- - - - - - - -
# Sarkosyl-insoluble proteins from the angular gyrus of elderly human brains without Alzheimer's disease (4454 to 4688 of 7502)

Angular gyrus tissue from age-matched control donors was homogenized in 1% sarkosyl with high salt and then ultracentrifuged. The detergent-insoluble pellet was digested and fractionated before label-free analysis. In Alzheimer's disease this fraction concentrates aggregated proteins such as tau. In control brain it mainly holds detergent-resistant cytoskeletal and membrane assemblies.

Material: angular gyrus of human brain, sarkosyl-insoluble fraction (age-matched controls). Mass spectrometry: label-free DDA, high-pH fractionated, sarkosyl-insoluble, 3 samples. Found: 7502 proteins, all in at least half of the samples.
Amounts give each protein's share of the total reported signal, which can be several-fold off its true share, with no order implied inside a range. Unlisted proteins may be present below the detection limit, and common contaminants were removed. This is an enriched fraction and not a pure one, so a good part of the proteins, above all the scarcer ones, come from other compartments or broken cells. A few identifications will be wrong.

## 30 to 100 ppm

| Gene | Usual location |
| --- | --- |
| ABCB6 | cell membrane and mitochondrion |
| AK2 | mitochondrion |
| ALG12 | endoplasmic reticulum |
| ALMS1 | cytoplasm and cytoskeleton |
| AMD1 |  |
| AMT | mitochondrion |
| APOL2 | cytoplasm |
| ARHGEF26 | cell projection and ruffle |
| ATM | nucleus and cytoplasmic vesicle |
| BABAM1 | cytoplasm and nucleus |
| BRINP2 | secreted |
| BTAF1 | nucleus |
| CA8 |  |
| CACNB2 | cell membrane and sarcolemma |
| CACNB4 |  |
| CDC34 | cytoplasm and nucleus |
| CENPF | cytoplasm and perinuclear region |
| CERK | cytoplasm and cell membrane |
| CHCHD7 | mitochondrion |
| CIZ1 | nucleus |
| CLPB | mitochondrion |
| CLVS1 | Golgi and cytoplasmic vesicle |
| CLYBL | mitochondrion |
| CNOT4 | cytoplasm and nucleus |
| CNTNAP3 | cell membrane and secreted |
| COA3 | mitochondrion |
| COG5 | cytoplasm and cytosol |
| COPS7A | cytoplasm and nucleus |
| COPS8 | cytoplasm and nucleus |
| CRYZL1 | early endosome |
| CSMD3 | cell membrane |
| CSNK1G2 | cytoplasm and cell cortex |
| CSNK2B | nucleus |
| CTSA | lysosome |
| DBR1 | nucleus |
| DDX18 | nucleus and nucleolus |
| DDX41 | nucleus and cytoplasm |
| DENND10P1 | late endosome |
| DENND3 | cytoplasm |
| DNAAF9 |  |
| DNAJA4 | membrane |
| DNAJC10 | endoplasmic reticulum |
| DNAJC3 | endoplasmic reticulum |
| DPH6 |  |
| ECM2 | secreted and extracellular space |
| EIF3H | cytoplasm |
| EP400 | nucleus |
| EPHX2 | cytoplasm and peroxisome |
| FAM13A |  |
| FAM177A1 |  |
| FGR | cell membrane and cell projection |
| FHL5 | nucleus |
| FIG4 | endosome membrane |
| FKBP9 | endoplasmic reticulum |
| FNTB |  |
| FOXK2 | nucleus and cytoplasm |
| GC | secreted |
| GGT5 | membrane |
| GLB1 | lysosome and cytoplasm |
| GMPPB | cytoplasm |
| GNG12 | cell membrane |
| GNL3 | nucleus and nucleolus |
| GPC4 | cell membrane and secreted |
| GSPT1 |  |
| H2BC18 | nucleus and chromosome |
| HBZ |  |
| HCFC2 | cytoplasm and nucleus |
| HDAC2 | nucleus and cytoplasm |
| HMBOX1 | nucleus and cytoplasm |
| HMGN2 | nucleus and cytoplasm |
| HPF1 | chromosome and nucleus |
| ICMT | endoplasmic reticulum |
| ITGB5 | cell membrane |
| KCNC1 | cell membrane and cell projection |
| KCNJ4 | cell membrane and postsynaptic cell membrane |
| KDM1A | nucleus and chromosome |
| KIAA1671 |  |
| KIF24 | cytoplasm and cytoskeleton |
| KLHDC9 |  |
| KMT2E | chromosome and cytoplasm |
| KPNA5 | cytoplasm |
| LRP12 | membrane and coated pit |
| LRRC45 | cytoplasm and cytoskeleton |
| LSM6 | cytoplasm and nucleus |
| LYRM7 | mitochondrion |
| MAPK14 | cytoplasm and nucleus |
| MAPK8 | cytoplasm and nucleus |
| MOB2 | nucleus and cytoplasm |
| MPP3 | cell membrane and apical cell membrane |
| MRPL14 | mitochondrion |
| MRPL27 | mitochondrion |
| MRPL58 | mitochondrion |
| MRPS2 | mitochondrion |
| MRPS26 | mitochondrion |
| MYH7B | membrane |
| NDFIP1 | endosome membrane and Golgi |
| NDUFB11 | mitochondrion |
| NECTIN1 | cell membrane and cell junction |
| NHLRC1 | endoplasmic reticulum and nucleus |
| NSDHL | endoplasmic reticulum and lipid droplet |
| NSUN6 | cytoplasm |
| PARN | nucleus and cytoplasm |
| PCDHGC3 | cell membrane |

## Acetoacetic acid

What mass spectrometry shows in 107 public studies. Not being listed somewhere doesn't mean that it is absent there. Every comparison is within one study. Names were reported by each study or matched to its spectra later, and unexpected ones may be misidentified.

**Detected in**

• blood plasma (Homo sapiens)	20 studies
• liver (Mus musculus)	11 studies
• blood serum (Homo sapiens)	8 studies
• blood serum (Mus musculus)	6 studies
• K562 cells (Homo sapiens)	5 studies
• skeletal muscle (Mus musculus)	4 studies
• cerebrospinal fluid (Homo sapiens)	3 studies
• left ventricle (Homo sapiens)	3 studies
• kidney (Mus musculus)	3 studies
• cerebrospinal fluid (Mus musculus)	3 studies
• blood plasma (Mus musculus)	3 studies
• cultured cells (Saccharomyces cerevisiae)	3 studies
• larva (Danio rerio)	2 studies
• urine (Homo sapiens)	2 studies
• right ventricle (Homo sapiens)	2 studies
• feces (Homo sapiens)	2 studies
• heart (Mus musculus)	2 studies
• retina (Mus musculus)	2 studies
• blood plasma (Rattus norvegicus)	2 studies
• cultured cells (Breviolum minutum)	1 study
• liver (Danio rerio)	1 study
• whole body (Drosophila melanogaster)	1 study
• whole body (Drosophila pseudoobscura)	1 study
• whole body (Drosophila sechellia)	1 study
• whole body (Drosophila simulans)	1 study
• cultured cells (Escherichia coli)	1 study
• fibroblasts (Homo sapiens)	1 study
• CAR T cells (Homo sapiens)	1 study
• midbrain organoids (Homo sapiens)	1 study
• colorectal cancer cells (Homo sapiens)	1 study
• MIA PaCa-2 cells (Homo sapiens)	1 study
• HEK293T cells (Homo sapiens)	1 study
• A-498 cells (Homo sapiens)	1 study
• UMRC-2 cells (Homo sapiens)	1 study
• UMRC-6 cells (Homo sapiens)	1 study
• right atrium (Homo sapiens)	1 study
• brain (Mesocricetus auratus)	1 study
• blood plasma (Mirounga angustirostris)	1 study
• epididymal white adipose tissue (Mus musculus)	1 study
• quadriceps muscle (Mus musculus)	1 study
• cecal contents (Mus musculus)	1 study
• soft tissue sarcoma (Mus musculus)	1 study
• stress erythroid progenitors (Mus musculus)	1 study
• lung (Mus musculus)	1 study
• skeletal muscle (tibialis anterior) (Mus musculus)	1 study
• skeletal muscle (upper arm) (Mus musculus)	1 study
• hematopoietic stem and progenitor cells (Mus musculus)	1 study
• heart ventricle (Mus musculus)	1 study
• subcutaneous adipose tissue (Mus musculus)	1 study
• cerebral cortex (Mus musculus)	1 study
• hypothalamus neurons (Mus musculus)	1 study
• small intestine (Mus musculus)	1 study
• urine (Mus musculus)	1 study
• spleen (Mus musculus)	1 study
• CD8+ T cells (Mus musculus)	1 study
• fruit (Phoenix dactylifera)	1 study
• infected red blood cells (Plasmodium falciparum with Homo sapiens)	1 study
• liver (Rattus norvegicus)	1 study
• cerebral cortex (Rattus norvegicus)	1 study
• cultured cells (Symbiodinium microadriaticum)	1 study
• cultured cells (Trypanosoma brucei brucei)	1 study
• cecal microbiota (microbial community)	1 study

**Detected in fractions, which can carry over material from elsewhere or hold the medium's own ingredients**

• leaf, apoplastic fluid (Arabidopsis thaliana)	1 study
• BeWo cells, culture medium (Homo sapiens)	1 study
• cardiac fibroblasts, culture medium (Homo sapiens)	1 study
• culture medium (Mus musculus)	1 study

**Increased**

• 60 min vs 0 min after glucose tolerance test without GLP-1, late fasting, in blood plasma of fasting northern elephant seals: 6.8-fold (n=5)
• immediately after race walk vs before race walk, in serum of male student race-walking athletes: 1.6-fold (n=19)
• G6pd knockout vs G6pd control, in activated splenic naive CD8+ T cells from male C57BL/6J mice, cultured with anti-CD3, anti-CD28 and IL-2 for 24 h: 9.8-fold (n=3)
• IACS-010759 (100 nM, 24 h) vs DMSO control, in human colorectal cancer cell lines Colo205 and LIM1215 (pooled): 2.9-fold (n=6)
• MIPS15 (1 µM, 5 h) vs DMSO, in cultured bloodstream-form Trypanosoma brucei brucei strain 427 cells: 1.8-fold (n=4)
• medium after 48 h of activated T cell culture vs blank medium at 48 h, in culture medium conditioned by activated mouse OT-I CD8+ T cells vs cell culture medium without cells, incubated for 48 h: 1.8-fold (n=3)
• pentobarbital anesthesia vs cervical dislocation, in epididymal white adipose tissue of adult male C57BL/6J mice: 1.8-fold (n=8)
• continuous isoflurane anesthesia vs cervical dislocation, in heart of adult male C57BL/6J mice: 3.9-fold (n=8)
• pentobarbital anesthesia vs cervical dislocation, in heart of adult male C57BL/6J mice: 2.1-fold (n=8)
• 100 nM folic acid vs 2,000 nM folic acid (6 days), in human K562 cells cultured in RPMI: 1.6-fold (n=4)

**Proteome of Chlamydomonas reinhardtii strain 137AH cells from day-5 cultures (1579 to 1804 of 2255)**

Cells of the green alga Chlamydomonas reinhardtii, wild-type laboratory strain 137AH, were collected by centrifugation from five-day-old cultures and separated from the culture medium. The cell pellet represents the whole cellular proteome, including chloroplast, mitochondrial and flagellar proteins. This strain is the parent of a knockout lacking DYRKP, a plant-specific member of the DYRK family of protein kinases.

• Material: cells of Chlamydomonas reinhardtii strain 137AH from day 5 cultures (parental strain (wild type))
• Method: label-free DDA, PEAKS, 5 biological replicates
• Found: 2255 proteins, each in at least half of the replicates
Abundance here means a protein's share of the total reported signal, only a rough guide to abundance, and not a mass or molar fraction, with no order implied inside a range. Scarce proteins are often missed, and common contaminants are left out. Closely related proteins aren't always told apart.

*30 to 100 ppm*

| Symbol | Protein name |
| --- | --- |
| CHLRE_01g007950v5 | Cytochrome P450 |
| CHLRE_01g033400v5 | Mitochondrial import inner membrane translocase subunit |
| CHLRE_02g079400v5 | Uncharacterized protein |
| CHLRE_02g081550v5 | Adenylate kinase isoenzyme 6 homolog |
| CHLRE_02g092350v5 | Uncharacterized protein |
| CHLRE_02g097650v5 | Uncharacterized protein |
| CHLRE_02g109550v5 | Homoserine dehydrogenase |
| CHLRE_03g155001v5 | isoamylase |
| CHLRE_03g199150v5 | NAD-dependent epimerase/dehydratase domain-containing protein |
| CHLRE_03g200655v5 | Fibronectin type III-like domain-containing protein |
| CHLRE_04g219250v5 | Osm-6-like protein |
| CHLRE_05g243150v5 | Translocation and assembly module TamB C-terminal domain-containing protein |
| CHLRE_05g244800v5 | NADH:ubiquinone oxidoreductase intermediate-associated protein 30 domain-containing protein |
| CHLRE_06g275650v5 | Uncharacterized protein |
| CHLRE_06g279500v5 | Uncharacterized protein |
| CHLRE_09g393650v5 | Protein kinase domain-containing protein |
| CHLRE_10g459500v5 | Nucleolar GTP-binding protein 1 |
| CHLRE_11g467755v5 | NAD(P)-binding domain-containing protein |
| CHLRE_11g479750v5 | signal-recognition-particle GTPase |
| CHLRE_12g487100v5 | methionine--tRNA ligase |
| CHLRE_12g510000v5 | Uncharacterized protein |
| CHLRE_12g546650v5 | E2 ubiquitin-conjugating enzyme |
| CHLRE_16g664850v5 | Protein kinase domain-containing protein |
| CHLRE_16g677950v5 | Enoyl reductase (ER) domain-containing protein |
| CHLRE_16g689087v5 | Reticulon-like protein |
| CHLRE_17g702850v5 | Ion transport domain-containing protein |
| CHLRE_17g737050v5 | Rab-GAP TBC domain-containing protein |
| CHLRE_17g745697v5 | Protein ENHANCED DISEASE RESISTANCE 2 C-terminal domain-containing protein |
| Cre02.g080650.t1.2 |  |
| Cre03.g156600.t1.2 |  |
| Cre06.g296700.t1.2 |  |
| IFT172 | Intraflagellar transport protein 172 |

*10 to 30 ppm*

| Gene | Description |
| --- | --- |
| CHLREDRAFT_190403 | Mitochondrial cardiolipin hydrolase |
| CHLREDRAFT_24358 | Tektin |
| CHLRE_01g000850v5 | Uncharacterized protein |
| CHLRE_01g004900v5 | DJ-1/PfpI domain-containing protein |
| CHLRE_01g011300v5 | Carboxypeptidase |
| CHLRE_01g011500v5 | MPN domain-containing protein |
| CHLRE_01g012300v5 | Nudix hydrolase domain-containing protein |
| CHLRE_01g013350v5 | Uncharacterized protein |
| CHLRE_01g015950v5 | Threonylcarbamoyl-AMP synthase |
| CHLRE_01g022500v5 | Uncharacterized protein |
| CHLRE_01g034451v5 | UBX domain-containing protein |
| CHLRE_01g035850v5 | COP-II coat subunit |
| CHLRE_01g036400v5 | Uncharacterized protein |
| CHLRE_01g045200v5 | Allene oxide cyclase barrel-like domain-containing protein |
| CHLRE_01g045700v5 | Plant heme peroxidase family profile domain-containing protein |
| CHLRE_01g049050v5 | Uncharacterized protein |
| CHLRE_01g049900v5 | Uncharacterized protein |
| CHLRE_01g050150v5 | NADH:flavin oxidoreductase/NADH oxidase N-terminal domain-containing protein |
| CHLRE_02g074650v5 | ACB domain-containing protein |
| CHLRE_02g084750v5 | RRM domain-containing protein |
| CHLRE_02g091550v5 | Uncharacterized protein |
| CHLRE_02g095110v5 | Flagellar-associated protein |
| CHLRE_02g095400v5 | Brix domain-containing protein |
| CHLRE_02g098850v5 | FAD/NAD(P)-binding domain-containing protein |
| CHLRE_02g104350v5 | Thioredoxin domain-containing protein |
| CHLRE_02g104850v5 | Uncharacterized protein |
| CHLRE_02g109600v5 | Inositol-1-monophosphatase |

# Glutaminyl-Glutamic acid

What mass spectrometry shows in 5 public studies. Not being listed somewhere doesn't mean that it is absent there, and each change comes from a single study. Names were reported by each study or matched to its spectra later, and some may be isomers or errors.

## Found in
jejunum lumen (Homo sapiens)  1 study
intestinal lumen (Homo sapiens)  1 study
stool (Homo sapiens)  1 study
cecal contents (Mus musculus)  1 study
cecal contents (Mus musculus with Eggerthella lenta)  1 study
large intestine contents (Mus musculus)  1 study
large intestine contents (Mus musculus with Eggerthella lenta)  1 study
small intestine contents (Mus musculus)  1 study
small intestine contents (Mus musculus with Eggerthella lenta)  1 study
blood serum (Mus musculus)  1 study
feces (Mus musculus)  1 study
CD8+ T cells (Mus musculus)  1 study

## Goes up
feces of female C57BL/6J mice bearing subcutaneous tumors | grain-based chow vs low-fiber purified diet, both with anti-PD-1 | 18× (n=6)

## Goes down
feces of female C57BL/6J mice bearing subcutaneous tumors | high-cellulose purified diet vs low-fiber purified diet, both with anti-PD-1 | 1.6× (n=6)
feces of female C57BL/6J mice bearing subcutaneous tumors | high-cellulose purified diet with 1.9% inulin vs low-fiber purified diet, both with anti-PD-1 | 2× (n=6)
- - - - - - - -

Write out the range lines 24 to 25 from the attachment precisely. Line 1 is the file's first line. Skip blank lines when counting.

| CENPF | cytoplasm and perinuclear region |
| CERK | cytoplasm and cell membrane |